Exciting, isn’t it, to have the first clues about the reinvention of Jaguar from CEO Thierry Bolloré?
The promise of unique brand positioning, a Range Rover-style luxury philosophy, and the in-house design competition that achieved what normally takes 18 months in three months, all whet the appetite for to come by 2025.
But while Bolloré arouses enthusiasm, he is advancing on a fine line. While it is admirable that he is open to explaining why Jaguar needs to change, he must also keep in mind his network of heavily invested retailers, who need customers by then, and the motivation of his staff, including many have worked on the products. He replaces.
Perhaps he concluded that Land Rover’s success is enough to keep its retailers going. But if I had invested tens of millions of dollars in a Jaguar Land Rover flagship store in recent years, I would scowl to learn that half of the equation was ‘damaged’ and its ‘me too’ products were doomed. to be almost everyone’s second choice behind Audi, BMW and Mercedes.
Bolloré’s comments barely rank on the scale of a Gerald Ratner moment – or, to choose a parallel closer to home, the so-called if not confirmed arrival of a self-proclaimed multi-millionaire eco-warrior at the heart of the electric car revolution at a conference at JLR, Chef Bolloré must strike the right balance when restarting the Jaguar wheel of a diesel SUV – but there’s no doubt they’ll put off potential buyers. After all, who wants to own something from a brand whose boss doesn’t even believe in the product?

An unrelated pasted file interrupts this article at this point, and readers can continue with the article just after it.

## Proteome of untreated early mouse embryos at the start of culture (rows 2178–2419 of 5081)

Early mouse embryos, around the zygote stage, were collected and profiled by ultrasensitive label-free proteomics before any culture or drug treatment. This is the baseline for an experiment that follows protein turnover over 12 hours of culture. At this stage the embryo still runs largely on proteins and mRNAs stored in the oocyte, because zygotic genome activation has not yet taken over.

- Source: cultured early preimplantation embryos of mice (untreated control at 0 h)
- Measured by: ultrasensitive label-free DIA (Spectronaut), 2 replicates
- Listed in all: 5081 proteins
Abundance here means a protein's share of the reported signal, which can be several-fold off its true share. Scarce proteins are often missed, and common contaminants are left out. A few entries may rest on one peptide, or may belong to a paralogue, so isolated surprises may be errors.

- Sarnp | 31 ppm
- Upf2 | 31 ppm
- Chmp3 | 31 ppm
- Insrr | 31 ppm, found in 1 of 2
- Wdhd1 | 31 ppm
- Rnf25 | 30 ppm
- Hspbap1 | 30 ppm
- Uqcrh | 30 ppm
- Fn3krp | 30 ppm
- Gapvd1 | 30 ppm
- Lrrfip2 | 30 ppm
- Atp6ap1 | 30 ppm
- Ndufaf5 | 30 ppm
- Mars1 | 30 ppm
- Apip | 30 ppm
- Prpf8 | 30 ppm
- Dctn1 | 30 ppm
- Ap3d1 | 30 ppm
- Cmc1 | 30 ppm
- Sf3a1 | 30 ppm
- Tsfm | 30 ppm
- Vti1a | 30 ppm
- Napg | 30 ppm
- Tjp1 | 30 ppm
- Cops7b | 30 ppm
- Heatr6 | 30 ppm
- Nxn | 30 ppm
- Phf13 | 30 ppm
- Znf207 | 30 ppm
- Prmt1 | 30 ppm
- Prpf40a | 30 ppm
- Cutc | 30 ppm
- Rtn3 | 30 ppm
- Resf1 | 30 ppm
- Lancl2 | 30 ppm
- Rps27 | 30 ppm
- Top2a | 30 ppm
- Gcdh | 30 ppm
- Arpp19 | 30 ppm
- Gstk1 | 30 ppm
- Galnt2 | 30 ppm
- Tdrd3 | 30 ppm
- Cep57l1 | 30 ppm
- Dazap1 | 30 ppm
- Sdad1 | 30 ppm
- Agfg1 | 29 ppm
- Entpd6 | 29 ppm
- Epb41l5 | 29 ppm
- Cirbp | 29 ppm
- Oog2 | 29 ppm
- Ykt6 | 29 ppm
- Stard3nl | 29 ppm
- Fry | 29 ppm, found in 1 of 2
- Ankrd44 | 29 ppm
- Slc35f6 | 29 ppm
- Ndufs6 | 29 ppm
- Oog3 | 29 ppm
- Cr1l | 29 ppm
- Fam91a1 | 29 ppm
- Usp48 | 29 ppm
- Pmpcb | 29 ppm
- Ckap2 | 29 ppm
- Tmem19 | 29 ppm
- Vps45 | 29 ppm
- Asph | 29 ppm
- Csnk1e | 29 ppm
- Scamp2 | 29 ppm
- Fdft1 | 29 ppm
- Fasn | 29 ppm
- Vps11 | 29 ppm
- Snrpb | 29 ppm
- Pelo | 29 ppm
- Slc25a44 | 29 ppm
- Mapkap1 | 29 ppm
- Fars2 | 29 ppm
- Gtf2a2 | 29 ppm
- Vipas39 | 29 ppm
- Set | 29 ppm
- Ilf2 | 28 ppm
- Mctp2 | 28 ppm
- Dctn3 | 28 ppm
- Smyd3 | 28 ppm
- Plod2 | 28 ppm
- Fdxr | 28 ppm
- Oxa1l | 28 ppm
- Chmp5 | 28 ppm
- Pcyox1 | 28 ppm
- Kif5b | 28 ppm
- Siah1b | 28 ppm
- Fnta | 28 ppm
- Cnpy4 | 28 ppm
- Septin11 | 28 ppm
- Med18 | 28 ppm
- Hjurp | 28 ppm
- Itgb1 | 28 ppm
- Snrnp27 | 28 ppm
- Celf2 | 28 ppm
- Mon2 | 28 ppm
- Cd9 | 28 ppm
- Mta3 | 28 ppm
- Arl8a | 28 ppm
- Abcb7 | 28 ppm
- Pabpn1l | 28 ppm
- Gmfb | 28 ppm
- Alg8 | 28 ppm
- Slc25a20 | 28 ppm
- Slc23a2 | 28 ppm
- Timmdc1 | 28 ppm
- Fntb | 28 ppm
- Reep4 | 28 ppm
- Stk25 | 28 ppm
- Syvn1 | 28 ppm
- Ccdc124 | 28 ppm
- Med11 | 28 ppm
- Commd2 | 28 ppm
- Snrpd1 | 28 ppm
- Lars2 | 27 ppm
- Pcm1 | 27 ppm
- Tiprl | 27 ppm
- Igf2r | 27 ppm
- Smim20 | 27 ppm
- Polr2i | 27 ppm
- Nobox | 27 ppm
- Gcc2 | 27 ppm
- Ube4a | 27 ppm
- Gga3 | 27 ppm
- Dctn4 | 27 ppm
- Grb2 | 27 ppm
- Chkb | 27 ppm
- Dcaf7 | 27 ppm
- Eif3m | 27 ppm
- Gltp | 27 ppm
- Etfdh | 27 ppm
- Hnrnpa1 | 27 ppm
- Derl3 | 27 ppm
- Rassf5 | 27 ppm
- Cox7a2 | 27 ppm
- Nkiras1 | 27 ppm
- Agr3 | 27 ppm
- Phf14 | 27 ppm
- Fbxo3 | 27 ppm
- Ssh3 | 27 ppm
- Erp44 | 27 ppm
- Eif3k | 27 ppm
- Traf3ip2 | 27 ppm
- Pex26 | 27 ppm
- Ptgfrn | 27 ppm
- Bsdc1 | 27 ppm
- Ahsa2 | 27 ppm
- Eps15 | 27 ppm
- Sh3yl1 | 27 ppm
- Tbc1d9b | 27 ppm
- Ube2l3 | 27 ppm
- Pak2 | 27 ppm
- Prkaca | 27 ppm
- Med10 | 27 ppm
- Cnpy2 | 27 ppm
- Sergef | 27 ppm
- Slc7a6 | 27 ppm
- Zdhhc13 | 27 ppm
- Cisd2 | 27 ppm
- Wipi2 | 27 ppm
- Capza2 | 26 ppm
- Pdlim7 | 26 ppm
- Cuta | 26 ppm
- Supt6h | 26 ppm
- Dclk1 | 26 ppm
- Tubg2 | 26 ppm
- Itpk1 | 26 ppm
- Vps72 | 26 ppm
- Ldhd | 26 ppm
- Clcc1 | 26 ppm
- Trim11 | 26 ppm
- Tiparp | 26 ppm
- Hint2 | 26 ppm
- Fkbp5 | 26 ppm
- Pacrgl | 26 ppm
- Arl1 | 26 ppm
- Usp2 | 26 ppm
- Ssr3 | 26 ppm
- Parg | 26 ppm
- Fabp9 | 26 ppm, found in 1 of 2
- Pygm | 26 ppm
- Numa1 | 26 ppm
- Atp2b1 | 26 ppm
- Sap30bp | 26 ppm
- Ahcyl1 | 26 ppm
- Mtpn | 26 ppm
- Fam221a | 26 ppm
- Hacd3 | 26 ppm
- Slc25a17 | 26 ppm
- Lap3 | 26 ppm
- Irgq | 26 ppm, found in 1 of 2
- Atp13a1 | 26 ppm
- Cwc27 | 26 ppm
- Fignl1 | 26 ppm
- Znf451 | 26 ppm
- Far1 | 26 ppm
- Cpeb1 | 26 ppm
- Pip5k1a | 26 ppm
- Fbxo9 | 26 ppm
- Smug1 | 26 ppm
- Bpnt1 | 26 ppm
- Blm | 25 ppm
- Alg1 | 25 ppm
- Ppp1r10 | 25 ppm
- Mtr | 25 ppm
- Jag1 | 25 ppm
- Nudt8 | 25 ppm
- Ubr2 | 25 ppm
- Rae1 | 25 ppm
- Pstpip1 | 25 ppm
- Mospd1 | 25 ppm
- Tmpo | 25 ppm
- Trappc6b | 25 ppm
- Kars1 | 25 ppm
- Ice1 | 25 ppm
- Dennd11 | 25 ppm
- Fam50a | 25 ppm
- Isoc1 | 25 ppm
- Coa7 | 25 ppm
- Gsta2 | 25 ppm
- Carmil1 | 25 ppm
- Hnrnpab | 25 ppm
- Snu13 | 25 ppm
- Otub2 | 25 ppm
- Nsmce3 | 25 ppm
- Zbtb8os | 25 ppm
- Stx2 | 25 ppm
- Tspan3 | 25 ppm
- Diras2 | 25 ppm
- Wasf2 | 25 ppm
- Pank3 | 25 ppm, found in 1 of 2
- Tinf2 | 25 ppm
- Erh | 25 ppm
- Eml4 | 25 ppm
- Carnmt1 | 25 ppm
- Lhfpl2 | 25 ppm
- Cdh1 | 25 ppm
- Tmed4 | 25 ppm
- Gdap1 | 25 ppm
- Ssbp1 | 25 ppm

Carrying a brand of car for four years is going to get expensive – for everyone in the chain. Meanwhile, morale in teams working on the present for Jaguar is said to be – at best – rebounding.
While I can only point out anonymous comments and therefore point to its fragility as a source, word is that the XJ Electric Project cancellation was just the last kick in the shins for many, with morale already having took a hit as thousands seized redundancy as part of broader cost-cutting measures.
Now, when it comes to Jaguar, a lot of development work is on hold, focused on model year updates pending a platform strategy, and sales and marketing plans are focused on how to change cars in the cheapest way.
But there is at least hope in Bolloré’s leadership. Hitting the reset button is the hardest part, and the journey from that moment to potential redemption will always be a rocky one.
Sometimes it takes a near-death experience to come out stronger – and, for now, at least there’s something to fight for.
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This notice was published: 2021-07-05 05:01:23